More confusing signals on the future of the young immigrants called DREAMers came from the Trump administration over the last week. On Friday, April 21st, President Donald Trump was interviewed by the Associated Press. He said that DREAMers should “rest easy” and that he is “not after the dreamers, we are after the criminals…that is our policy.” It has now been 100 days since Trump’s promised ending of the Deferred Action for Childhood Arrivals (DACA) program. While the president has not ended the program, he also has not said how long it will continue. 750,000 young immigrants have been hanging on every word from the president and his cabinet officers since Inauguration Day to try to divine the future of the program.
Attorney General Jeff Sessions adopted a similar tone over the weekend, saying “There’s no doubt the president has sympathy for young people who were brought here at early ages.” He said that the DREAMers were not a priority for deportation and that Immigration and Customs Enforcement (ICE) would focus on the “criminal element.” Sessions, long an immigration hard-liner, had also called for the elimination of the DACA program prior to his appointment.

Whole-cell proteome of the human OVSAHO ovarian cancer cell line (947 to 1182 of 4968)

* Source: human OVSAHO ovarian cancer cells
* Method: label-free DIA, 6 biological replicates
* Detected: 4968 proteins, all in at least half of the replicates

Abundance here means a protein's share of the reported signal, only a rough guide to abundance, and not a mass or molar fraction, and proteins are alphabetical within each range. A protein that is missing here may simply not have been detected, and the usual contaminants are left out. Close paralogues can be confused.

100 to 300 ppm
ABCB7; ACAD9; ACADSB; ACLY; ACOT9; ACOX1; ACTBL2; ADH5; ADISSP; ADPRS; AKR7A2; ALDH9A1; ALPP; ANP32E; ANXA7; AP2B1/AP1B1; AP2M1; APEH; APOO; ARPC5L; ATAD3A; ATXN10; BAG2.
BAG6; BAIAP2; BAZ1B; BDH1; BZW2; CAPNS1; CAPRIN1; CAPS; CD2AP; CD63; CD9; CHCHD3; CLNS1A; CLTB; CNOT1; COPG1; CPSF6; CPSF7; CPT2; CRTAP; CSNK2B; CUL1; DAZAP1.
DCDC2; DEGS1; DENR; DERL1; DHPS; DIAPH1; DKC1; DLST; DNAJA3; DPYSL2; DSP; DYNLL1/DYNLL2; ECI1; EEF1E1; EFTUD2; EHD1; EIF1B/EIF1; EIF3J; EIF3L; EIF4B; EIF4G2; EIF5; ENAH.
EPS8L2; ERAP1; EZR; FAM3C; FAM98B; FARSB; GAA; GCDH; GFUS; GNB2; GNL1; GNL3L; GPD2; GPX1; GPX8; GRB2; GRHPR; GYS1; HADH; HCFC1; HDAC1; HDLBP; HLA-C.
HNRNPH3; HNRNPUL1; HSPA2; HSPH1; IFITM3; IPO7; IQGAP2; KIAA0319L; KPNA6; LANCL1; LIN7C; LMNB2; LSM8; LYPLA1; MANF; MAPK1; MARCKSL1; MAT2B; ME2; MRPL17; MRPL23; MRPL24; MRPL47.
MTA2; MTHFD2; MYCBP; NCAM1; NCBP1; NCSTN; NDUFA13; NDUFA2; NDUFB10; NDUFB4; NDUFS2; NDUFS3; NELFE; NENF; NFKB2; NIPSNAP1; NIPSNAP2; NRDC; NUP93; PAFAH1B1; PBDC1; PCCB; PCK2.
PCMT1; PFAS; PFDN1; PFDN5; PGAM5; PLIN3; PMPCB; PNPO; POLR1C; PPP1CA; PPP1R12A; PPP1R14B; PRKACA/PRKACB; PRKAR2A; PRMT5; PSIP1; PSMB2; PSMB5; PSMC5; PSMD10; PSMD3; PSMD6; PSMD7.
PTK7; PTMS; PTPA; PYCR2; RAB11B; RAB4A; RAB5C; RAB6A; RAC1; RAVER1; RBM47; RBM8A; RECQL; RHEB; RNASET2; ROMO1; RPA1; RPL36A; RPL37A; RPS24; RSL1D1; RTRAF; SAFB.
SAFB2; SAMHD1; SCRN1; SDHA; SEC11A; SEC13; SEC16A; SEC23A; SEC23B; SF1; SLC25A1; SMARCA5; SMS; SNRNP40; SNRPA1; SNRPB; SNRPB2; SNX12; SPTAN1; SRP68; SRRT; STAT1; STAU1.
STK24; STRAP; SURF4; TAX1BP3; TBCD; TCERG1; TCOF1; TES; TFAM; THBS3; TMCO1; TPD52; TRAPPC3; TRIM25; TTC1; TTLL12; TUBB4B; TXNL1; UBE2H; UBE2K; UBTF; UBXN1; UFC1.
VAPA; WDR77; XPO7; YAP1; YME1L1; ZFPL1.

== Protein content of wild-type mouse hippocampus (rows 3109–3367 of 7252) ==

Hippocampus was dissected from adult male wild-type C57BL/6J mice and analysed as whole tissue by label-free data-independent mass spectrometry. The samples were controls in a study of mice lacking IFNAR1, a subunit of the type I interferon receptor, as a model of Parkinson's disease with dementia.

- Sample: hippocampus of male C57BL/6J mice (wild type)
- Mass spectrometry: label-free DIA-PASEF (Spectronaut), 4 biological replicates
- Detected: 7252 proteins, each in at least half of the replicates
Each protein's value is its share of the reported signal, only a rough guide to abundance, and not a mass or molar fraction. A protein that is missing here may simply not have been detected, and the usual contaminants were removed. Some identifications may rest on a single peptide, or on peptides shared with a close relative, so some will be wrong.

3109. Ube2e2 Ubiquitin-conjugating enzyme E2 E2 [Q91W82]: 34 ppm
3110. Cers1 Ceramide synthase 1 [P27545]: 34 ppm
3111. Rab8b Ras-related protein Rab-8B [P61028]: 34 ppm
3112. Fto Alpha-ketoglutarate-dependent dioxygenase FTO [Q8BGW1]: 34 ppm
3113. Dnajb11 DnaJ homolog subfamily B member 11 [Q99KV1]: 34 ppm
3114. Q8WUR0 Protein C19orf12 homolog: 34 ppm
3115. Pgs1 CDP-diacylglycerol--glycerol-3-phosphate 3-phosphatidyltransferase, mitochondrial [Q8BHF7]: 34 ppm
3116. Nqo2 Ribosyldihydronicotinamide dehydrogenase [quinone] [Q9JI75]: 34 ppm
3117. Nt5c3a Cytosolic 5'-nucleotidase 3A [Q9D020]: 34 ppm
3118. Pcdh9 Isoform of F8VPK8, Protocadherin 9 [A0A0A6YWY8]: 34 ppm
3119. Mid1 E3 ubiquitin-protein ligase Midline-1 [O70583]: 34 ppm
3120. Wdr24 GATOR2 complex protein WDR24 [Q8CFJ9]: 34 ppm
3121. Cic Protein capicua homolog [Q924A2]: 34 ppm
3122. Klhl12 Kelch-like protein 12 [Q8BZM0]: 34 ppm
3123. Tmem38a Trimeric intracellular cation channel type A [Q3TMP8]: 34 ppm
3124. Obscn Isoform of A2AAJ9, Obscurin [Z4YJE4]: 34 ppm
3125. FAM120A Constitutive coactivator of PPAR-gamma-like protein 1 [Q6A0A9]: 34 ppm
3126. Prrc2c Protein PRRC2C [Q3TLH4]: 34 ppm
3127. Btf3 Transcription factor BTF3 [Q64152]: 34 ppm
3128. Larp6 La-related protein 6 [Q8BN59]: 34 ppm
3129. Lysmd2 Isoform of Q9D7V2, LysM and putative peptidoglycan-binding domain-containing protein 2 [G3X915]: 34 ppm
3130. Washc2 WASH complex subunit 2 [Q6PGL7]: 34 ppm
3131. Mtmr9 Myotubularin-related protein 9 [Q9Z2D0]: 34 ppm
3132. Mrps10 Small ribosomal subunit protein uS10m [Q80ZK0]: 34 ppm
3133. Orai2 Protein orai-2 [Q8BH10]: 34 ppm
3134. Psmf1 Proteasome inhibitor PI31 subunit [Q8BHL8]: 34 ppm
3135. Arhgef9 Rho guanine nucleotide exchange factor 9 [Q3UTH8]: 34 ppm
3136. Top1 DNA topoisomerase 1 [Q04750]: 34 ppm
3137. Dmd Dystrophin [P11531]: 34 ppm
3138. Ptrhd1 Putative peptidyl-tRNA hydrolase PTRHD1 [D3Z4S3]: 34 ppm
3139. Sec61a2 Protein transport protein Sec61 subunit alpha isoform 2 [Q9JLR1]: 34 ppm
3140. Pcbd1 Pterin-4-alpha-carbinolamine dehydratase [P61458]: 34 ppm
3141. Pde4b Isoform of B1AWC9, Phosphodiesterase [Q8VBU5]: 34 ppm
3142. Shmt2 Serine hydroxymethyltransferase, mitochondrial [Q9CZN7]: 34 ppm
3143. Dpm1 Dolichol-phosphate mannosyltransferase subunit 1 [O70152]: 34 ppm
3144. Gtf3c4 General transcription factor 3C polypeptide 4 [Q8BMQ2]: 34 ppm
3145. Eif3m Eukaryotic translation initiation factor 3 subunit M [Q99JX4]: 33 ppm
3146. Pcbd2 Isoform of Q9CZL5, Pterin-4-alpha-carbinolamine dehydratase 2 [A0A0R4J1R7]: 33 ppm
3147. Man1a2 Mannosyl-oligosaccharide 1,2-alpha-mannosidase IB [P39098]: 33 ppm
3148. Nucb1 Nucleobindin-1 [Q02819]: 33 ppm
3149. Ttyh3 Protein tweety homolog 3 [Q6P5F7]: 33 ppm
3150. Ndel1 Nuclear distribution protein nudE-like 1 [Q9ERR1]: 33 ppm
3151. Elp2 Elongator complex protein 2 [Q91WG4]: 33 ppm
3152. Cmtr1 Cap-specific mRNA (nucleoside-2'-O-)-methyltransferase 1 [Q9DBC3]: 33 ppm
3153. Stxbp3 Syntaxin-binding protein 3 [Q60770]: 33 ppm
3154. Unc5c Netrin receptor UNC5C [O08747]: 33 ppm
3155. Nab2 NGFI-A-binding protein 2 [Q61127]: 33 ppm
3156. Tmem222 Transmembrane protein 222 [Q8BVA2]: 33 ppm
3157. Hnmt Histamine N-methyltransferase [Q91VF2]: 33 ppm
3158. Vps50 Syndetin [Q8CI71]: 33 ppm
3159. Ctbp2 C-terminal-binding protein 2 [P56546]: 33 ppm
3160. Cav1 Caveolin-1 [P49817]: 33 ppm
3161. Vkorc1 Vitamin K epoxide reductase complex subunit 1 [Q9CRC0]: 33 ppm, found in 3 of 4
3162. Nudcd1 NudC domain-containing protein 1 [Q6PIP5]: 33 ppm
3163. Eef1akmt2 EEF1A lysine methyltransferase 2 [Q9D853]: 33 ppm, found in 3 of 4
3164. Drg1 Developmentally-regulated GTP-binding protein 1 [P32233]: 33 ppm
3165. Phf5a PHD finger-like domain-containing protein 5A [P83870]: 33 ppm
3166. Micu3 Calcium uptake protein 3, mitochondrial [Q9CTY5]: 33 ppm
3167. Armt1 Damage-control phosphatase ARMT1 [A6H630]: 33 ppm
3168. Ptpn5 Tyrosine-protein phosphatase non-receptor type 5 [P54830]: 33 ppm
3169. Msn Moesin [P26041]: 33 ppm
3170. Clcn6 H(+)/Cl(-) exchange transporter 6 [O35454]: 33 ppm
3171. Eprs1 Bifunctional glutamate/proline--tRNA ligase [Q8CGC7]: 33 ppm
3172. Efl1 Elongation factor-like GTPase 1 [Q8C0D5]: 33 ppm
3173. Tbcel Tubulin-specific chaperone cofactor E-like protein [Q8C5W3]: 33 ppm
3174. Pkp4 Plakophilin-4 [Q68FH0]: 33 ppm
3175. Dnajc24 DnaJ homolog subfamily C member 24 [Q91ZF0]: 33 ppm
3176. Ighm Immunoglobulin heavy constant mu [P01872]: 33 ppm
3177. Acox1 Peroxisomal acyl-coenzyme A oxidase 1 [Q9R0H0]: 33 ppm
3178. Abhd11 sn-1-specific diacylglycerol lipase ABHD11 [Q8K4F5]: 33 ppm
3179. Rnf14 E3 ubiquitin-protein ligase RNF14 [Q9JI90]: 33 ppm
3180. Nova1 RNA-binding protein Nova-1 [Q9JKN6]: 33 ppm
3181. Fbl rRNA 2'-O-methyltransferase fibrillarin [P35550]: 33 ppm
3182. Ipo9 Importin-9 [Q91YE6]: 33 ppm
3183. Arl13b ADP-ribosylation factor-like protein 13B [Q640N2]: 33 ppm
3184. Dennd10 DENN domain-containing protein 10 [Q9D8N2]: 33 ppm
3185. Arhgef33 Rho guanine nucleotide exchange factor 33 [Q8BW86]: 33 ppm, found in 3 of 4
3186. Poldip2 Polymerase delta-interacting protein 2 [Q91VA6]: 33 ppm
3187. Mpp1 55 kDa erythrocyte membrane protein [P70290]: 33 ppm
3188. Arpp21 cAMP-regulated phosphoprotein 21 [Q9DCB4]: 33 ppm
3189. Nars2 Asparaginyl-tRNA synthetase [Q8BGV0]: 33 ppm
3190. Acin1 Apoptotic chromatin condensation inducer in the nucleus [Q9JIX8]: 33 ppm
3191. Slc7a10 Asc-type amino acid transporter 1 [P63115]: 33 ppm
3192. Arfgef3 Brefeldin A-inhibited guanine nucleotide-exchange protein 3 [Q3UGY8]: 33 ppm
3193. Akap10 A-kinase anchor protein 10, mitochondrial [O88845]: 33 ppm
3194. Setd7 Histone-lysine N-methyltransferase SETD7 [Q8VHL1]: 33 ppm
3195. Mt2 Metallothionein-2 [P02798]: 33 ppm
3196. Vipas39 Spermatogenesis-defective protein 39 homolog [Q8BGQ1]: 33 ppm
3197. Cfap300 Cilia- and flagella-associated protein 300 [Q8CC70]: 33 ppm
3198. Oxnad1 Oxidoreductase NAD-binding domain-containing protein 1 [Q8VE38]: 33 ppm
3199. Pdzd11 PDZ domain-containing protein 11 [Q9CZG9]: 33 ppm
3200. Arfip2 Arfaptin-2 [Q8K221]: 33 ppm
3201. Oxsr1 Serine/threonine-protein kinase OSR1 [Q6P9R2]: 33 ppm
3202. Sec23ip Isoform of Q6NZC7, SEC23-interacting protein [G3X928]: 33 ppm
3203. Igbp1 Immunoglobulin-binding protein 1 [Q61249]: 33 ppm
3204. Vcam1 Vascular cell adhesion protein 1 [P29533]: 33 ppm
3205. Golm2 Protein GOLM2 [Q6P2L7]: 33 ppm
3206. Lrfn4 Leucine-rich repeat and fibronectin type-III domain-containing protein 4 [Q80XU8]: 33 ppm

Homeland Security Secretary John Kelly was the third major figure to weigh-in. Echoing Sessions, Kelly said that “the president obviously is sympathetic” to the situation of the DREAMers. He told CNN that ICE is “not targeting them,” in response to concerns that the recent deportation of a DREAMer might indicate a change in policy.
While DACA recipients are happy that Trump has not ended the program, they have been living in immigration limbo for months. Do the sympathetic words from the executive office mean that the program that allows them to live and work legally in the U.S. will continue indefinitely or do they only signify that if the program ends, they will not be immediate targets for deportation? These young people want to plan for their futures and they want to know if they will soon lose the work permits that allow them to thrive here.